Valley Forge, PA | October 2013 – RatnerPrestia was recently honored in the 2014 IAM Patent 1000. Published by Intellectual Asset Management (IAM), the Patent 1000 is heralded as the definitive guide to patent lawyers, attorneys and firms in over 40 jurisdictions. RatnerPrestia was recognized for its practice in Pennsylvania: “Dynamic IP specialist RatnerPrestia partners closely with patrons to deliver solutions that are tailor-made to fit with – and further – their business objectives. Flexibility on fee arrangements is another reason for its increasing popularity in this competitive market. Though it offers a full suite of protection, commercialization and enforcement services, the Pennsylvania contingent is especially rated for its portfolio management and development expertise. A resident of the Valley Forge office, Kenneth Nigon is a key contact on the preparation and prosecution side.”

Read more »

     

The innovation economy has never been so vibrant and essential, and at the same time, at such risk. Intellectual property rights are the foundation of new markets, and the cornerstone of commerce. In the absence of sound, predictable, and enforceable IP rights, new business ventures cannot gain a foothold, and society is deprived of the fruits of their intellectual achievements. Yet IP rights are under attack, and vested interests are eager to deny innovators this valuable property right.

Read more »

     
Written By: Sunjeev S. Sikand
This article appeared in theSeptember 25, 2014 Edition of IP Law 360
At the heart of nearly every patent litigation is a dispute over the meaning of claim terms. Such disputes often arise in the form of a claim definiteness challenge by the accused infringer. Recently, in Nautilus v. Biosig1, the Supreme Court relaxed the requirements for proving a claim indefinite, but offered very little guidance as to how claim drafters might comply with its ruling.

Read more »

     
Valley Forge, PA | September 2014 – RatnerPrestia is pleased to announce that Jacob Blumert and Alyssa Miller have joined its Valley Forge office as Scientific Advisors. Jacob and Alyssa worked at the firm as Summer Associates in 2013. Read more »
     
Valley Forge, PA | September 2014 – RatnerPrestia Shareholder Jacques L. Etkowicz will continue his role as Chair of the Professional Programs Committee for the 2014-2015 association year. The committee assists The Board of Directors (or the responsible corporation officer) in the preparation of approved educational programs throughout the year. They also identify and recommend curricula and obtain speakers for the presentation of approved educational programs during the year. Jacques has been an active member of AIPLA committees since 1999 having held positions on the Electronics and Computer Law Committees. This is his second year as Chair of the Professional Programs Committee. Read more »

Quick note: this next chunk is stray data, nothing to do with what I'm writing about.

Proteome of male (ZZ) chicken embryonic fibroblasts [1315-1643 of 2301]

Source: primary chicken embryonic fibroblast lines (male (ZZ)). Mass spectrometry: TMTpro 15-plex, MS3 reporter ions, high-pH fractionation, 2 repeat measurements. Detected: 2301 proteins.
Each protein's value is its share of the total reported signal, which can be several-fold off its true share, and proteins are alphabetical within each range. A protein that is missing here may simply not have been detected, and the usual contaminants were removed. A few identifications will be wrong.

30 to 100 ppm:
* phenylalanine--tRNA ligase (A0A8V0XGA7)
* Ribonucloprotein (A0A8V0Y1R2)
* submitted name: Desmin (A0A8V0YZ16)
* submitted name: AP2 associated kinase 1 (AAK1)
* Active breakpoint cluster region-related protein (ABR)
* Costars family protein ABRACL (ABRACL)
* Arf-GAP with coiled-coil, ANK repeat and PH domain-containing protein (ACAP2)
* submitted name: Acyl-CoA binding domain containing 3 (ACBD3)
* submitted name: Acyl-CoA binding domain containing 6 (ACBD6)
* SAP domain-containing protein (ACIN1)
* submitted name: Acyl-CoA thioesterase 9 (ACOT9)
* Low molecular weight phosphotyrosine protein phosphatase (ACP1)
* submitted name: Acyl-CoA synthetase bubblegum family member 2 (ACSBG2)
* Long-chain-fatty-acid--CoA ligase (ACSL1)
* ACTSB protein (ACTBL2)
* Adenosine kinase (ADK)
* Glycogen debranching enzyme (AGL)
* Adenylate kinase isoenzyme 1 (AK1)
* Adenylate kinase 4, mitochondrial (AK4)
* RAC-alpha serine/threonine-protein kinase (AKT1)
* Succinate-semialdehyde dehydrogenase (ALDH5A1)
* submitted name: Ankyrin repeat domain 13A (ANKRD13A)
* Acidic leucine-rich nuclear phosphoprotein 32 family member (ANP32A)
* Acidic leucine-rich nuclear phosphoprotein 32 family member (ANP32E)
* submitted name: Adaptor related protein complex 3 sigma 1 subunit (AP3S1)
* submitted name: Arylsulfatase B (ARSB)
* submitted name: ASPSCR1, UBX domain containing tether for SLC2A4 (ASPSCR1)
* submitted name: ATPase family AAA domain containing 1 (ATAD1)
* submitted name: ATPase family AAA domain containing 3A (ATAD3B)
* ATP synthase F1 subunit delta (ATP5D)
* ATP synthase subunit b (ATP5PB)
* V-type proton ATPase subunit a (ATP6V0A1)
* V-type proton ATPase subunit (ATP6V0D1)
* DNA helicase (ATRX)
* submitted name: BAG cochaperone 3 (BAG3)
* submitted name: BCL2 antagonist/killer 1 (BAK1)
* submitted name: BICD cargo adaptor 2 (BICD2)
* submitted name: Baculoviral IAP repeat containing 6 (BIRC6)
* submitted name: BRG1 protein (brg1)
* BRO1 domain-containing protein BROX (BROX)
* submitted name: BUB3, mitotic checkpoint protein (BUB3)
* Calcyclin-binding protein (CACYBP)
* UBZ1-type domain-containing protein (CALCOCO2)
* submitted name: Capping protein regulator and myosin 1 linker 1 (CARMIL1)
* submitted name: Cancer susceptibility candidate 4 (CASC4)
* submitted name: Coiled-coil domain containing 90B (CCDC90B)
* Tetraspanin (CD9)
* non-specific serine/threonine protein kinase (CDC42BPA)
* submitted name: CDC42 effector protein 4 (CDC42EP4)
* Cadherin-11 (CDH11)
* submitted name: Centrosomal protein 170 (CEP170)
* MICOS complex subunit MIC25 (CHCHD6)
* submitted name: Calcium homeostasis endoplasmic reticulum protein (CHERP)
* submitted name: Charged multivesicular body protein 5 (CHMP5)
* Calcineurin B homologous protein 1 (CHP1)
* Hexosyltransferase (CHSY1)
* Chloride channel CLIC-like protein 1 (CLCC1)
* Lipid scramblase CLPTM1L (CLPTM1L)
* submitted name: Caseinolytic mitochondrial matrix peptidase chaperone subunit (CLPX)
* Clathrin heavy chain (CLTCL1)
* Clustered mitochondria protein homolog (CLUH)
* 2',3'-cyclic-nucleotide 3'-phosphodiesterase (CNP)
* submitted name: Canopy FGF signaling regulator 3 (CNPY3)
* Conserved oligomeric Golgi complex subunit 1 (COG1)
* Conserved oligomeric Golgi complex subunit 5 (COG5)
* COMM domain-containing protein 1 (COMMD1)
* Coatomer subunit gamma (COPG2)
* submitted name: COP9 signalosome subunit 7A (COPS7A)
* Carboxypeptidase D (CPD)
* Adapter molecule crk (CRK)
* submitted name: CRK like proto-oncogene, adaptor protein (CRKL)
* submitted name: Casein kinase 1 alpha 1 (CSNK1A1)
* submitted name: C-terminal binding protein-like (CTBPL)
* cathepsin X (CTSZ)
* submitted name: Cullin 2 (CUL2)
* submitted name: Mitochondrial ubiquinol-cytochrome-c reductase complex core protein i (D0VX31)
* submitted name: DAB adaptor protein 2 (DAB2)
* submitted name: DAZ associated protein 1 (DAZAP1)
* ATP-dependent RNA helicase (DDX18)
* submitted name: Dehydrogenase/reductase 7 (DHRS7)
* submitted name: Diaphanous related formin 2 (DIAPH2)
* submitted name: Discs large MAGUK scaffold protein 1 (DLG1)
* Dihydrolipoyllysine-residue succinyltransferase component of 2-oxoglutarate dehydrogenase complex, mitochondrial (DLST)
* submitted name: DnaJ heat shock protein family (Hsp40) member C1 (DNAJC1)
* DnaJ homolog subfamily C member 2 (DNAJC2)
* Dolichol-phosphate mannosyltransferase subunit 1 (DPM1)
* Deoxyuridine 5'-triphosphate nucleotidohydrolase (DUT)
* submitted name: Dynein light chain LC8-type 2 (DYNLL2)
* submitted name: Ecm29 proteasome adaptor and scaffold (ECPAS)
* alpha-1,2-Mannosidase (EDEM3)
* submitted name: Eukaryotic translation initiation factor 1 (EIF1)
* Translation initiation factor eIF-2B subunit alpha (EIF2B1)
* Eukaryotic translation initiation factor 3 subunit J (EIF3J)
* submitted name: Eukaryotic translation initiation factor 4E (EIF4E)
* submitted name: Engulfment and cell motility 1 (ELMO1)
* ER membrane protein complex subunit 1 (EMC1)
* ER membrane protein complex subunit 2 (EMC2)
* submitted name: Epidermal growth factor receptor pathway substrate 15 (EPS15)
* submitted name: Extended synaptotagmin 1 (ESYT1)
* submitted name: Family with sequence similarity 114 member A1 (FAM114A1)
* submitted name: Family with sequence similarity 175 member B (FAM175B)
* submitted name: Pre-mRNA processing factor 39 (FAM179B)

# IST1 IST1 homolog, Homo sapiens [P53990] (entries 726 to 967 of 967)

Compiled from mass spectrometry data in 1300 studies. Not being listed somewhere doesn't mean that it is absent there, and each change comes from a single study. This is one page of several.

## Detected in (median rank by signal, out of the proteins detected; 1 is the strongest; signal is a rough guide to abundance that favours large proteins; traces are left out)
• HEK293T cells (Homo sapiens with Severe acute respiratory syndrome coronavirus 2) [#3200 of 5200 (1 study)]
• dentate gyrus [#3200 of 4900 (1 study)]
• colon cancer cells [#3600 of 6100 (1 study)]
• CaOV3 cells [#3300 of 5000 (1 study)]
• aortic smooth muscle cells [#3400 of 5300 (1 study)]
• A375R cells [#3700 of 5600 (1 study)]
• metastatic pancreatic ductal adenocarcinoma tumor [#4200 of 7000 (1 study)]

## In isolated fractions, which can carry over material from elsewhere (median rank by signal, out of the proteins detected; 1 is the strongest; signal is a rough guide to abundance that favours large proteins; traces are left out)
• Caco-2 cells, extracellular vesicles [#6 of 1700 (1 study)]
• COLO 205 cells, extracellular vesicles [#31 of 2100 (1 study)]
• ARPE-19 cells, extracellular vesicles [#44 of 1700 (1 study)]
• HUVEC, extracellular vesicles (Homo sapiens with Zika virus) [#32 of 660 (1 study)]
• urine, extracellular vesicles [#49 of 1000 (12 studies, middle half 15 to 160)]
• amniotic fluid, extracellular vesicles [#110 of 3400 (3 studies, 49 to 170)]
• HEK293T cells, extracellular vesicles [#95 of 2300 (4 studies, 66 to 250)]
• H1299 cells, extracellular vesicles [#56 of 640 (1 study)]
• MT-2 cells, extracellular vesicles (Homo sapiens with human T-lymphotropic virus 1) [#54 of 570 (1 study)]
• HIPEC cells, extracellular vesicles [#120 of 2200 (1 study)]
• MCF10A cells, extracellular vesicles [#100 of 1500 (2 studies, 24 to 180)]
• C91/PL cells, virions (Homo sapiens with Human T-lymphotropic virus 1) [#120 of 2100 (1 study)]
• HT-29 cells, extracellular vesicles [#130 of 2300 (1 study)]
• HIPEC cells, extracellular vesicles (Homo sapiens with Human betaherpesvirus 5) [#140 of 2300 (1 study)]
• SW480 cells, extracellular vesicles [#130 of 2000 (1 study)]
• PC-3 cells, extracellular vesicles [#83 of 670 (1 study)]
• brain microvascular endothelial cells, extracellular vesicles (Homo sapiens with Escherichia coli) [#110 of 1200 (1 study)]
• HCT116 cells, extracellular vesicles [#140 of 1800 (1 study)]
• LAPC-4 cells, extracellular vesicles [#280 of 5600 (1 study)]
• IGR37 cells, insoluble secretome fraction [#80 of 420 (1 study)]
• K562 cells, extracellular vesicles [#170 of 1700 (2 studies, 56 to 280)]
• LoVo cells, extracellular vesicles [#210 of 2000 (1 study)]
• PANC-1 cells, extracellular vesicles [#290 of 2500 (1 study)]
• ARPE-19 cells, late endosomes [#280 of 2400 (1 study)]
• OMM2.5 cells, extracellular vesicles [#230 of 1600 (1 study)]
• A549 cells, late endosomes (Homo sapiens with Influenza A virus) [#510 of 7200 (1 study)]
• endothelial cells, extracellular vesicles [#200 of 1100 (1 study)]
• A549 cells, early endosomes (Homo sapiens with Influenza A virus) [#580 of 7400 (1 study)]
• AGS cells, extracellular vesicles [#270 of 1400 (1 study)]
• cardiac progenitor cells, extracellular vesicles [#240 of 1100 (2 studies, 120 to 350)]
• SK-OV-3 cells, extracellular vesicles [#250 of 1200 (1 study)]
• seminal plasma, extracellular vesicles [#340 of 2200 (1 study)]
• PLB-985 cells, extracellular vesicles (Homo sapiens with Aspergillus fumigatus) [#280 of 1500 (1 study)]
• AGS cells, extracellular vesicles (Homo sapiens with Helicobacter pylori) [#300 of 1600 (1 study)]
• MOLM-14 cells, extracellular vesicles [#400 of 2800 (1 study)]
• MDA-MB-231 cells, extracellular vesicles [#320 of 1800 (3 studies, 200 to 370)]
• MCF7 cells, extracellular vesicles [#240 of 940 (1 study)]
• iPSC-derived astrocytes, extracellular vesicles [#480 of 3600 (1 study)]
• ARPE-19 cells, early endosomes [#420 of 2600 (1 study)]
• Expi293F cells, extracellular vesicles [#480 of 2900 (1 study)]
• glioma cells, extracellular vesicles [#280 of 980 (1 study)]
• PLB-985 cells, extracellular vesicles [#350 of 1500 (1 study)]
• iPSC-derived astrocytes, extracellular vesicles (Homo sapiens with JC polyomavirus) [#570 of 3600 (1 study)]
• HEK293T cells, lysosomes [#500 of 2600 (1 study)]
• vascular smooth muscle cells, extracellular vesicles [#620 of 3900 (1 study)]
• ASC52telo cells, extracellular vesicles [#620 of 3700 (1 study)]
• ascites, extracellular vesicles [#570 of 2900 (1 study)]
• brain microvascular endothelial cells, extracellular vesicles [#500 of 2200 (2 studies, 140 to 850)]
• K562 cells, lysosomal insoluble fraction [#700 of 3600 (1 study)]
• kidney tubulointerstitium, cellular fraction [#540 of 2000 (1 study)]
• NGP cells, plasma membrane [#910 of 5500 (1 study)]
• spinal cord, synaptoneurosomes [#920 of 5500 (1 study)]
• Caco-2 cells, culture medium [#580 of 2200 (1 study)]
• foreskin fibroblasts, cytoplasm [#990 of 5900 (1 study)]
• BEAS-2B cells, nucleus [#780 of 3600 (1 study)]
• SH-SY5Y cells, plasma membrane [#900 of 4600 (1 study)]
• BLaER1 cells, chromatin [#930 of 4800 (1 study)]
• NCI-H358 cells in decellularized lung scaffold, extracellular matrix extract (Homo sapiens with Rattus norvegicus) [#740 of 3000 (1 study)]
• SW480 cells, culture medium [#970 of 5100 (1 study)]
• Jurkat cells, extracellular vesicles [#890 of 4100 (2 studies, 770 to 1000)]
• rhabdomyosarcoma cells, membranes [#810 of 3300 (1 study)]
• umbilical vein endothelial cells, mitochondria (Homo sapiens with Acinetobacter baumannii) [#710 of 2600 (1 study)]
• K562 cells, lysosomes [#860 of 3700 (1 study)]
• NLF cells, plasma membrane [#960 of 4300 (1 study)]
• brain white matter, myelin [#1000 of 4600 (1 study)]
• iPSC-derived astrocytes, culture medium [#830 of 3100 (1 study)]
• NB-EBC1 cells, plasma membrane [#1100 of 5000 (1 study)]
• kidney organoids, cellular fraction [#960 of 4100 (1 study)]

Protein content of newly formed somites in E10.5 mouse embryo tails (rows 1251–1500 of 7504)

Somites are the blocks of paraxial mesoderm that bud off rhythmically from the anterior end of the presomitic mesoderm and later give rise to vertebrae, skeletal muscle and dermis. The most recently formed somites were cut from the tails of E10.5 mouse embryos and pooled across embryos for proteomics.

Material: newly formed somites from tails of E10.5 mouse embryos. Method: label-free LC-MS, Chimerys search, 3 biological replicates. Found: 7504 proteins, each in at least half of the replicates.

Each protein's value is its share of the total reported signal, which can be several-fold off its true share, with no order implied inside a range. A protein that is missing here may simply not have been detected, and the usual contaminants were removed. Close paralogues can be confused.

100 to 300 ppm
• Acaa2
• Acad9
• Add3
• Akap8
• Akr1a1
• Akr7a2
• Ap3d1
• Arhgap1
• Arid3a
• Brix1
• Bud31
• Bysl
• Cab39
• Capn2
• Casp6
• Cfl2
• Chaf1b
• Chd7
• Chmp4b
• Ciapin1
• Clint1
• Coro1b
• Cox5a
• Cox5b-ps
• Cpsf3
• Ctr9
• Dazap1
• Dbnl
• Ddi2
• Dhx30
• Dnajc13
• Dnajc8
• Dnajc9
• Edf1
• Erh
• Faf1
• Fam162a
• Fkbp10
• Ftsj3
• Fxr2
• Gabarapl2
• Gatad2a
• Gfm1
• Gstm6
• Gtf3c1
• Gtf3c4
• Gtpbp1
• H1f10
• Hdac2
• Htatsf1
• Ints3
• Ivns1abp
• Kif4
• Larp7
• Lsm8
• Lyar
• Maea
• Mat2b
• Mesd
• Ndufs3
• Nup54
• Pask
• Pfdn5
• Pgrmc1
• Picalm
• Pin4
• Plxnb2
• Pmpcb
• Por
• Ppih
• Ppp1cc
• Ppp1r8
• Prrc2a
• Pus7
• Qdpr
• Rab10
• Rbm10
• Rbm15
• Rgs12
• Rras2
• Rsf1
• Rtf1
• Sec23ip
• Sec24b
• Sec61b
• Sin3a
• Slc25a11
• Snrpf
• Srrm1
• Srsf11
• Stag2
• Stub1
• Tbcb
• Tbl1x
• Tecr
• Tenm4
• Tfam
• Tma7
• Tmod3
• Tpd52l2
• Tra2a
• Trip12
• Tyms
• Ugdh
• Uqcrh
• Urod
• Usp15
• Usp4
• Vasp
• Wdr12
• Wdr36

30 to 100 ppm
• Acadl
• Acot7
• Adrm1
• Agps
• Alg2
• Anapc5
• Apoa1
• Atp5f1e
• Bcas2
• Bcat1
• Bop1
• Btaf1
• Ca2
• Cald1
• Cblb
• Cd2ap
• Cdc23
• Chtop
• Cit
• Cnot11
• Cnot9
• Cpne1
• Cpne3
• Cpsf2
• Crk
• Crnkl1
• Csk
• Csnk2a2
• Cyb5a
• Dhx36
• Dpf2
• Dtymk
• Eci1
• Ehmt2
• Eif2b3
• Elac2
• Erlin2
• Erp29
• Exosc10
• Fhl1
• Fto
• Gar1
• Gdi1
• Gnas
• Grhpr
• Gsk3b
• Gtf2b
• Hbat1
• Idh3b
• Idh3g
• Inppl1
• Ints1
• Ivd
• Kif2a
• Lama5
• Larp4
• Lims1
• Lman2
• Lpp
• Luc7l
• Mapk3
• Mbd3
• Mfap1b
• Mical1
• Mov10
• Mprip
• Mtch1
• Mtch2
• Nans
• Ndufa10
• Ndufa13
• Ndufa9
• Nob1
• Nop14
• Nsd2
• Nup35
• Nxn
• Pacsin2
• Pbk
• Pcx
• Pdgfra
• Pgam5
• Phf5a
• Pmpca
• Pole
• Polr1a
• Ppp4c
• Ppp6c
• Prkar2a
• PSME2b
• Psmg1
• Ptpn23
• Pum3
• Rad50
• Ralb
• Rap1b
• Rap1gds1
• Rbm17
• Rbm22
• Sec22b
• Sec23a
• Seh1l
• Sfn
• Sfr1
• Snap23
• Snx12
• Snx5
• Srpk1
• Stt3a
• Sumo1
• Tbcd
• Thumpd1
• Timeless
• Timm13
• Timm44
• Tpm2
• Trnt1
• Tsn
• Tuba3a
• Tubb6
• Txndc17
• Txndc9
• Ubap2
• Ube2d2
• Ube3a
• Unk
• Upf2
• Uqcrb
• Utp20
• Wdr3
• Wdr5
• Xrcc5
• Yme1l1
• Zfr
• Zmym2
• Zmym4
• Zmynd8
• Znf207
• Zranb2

Shareholder Brian P. O’Shaughnessy will again serve as a faculty member for the LES USA & Canada’s Certified Licensing Professional (CLP) Exam Review Course on September 3, 2014 in Washington, D.C. This one-day exam review course is designed to prepare licensing professionals for the successful completion of the CLP certification exam. The CLP certification is administered by CLP, Inc., an independent 501(c)(3) organization. Read more »
     
Written By: Sunjeev S. Sikand
This article appeared in the July 22, 2014 Edition of IP Law 360
In proceedings before the Patent Trial & Appeal Board, whether a reference is publicly accessible and therefore qualifies as a prior art printed publication depends on the "facts and circumstances surrounding the reference’s disclosure to members of the public.”[1] When a patent challenger in a PTAB case lacks evidence showing the specific date that a document became publicly accessible, a common approach for qualifying that document as a printed publication is to submit evidence of a routine business practice. But in cases before the PTAB, the evidentiary standard for establishing routine business practice appears far from settled.

Read more »

     
     
In RPX Corp. v. VirnetX Inc., the Patent Trial and Appeal Board (“Board”) for the first time, defined a “real party-in-interest” within the meaning of 35 U.S.C. § 315(b). IPR2014-00171 (June 5, 2014). Specifically, the Board found that Apple Inc. was a “real party-in-interest” with respect to RPX’s seven petitions for the VirnetX Patents, because (among other factors) Apple (1) suggested that RPX challenge four of VirnetX’s patents (“the VirnetX Patents”), and (2) compensated RPX to (among other tasks) file inter partes reviews (“IPR”). The Board denied RPX’s petitions as time barred under 35 U.S.C. § 315(b), because Apple, a real party-in-interest, had been served with a complaint more than 1 year before RPX filed the petitions. Read more »
     
Written By: Brian S. Seal
The United States International Trade Commission (“ITC”) has received significant attention recently for its role in patent protection, due in part to the high-profile battle between Apple and Samsung. But while it is an effective venue for patent disputes, it may also be used to protect other forms of intellectual property, including trademarks, copyrights, and trade secrets.
Created in 1916, the ITC is an arm of the Executive branch – tasked with ensuring fair competition between domestic and foreign entities. Part of its mission is to protect domestic industry from imported goods that misappropriate intellectual property, including patents, trademarks, copyrights, and trade secrets. Read more »
     
 
Search
 
 
Subscribe